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Moto Guzzi's catalogue racer

(by Ian Falloon, Mar 2022)

Moto Guzzi
              250 racer



Making singles fly was once a Guzzi specialty

By 1926 the success of Moto Guzzi's racing program was beginning to pay dividends. There were now 350 employees at Mandello producing around 3000 motorcycles a year.


With the classic Guzzi layout of a horizontal engine, tubular double-cradle frame and three-speed unit gearbox now well established, the 250 would also follow this pattern.


Carlo Guzzi’s intention was to compete in the Isle of Man TT, and on May 1, 1926, made the new 250 available to the magazine Motociclismo for testing. The lines closely followed that of the C4V but the engine now had square dimensions, 68 x 68mm bore and stroke, and a bevel-gear driven single overhead camshaft operating two valves. These had an included angle of 58º, a very narrow angle for that time, and this undoubtedly contributed to be very high specific power output of 60 horsepower per litre.


In 1926 this was an extraordinary figure for normally aspirated engines, and only matched by the Delage and Bugatti Grand Prix cars.


With an 8:1 compression ratio, the 15 horsepower was produced at 6000rpm. This increase in rpm was enabled through the use of roller big-end bearings instead of plain bushes, and these were soon adopted on the 500cc C4V. Weighing in at only 105kg, the TT250 was capable of around 118km/h (73.3mph).


In June a 250 and 500 were taken to Isle of Man for Pietro Ghersi to ride in the Lightweight and Senior TTs.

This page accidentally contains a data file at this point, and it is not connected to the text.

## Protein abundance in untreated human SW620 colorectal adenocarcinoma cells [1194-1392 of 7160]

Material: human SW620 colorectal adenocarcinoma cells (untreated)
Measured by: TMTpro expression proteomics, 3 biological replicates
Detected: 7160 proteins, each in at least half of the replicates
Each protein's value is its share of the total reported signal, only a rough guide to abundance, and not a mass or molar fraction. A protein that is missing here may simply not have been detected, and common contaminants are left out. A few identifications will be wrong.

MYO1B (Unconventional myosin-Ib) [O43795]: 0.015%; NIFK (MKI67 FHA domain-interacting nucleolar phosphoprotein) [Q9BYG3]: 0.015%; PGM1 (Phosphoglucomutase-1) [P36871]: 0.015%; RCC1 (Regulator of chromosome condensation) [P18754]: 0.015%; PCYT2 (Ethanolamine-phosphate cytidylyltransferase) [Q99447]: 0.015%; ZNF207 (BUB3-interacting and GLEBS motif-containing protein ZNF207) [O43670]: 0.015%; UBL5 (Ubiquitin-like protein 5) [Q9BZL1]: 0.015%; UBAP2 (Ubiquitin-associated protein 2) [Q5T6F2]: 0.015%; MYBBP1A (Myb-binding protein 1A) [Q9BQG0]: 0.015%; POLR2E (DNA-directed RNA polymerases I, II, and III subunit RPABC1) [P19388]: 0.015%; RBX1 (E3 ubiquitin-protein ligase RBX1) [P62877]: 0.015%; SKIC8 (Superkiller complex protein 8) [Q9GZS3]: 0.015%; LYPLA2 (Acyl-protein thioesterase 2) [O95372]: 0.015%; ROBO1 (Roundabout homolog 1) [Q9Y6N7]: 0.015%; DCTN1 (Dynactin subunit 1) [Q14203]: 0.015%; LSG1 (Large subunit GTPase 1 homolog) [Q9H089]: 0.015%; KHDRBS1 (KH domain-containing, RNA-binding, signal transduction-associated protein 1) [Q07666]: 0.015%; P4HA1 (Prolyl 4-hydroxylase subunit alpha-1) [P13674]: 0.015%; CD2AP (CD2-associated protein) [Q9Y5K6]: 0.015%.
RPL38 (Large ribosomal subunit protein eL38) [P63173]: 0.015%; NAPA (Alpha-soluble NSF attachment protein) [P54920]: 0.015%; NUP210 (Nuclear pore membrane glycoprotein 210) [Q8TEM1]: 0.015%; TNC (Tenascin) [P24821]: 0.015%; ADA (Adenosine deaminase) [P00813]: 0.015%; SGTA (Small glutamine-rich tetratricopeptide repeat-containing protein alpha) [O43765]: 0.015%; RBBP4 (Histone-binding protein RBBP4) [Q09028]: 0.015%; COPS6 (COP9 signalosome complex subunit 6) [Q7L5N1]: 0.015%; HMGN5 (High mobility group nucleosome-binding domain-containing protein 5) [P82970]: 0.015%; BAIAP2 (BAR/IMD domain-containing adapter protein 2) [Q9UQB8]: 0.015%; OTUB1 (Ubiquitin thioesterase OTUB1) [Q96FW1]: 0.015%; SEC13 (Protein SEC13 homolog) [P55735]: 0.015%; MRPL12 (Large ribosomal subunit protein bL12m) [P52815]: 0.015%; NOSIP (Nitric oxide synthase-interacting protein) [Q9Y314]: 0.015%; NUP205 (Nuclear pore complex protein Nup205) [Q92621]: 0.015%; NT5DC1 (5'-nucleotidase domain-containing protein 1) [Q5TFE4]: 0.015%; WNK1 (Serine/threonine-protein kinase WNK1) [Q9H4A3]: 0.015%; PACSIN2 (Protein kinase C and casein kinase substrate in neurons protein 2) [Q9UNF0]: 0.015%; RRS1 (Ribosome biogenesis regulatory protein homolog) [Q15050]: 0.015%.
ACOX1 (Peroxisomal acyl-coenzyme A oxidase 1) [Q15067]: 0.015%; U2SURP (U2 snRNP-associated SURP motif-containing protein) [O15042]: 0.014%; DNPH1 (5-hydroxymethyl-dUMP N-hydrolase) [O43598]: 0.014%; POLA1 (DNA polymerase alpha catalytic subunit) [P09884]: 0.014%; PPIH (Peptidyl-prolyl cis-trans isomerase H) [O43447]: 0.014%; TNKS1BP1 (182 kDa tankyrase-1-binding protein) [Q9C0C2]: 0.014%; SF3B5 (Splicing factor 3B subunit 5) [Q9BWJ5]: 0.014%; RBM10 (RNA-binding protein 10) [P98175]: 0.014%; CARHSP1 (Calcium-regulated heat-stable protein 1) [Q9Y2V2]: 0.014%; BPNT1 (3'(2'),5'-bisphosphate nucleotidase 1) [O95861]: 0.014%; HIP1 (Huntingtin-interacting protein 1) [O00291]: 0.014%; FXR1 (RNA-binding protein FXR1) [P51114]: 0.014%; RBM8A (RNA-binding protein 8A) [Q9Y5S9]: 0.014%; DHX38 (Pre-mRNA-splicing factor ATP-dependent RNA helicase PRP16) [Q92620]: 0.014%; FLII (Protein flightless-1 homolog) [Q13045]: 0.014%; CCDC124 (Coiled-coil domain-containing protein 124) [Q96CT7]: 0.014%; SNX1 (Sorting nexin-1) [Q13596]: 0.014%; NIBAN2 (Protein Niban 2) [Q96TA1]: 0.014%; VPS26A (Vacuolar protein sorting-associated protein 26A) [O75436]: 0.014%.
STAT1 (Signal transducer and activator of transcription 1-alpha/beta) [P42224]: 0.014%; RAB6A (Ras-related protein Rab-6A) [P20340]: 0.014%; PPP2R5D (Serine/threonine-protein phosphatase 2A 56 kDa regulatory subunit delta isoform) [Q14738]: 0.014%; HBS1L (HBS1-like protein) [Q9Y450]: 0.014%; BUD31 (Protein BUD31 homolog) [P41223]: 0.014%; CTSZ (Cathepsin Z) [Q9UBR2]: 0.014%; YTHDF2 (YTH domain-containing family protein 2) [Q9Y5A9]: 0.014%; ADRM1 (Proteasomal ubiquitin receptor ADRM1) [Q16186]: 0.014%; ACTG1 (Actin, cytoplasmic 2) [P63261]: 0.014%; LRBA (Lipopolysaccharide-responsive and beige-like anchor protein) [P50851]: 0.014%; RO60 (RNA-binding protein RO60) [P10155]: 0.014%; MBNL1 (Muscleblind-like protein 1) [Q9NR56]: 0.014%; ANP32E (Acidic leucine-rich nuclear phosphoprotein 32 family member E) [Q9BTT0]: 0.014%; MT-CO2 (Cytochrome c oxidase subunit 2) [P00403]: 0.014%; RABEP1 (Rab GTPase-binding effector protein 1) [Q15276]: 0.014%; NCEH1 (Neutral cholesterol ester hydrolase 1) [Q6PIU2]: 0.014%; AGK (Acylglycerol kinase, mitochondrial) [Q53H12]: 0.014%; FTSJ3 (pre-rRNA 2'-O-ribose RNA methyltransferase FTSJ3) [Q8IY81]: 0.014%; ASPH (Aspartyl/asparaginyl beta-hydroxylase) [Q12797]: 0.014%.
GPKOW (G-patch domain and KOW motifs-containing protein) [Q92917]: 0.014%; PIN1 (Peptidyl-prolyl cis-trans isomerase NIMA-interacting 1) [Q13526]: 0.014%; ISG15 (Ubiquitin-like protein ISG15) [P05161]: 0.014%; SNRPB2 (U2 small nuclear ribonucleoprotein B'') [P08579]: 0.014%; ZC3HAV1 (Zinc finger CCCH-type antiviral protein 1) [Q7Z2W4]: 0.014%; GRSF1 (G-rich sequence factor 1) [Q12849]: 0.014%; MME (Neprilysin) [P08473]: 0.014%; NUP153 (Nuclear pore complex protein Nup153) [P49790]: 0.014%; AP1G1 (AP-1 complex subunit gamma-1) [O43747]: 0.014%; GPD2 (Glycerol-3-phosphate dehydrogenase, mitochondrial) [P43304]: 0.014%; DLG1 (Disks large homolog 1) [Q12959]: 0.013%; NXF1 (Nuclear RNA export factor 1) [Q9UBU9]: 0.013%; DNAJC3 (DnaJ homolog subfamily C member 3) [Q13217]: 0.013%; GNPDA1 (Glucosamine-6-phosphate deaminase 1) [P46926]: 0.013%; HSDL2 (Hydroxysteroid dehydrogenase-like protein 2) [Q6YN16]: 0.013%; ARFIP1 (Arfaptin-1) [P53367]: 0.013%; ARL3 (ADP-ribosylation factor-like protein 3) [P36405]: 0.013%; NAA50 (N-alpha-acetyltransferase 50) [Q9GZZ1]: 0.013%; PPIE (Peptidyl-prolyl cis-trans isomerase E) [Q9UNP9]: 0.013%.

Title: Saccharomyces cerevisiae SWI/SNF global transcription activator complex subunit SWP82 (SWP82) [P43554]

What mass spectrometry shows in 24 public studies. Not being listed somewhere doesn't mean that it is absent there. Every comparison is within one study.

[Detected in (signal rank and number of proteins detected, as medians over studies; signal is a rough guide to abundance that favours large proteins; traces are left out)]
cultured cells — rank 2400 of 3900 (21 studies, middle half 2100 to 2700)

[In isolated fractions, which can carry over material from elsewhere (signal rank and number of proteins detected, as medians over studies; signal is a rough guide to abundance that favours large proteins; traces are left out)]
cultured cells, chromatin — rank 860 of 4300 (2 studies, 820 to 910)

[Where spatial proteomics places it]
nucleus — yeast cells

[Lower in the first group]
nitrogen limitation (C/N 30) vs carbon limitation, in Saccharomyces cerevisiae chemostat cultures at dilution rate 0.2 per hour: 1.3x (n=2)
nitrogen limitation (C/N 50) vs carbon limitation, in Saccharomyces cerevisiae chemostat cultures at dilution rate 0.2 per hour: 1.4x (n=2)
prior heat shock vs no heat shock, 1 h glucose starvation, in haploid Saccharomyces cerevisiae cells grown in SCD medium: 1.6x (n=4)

On the TT250, now with a Binks hand throttle and André steering damper, Ghersi astonished the partisan crowd by finishing second behind CW (Paddy) Johnston’s Cotton and setting the fastest lap at 63.12mph (101.6km/h).


Unfortunately Ghersi was disqualified for changing an unspecified spark plug (to a FERT instead of KLG) during the race but it had been an impressive racing debut in the most prestigious race in Europe. He retired during the Senior TT.


Although the Isle of Man had been a disappointing event, 1926 was a very successful year for Guzzi in competition, with 42 victories.


A month after the TT, in the Circuito del Lario, Ugo Prini rode to victory in the 250 Class, although Pietro Ghersi was defeated by the Sunbeam of Achille Varzi in the 500 class.


The most important event of the year in Italy though was the Nations Grand Prix held at Monza in September. Here again the 250 was triumphant, with Prini and Ghersi joint winners. The TT250 was then marketed as a catalogue racer.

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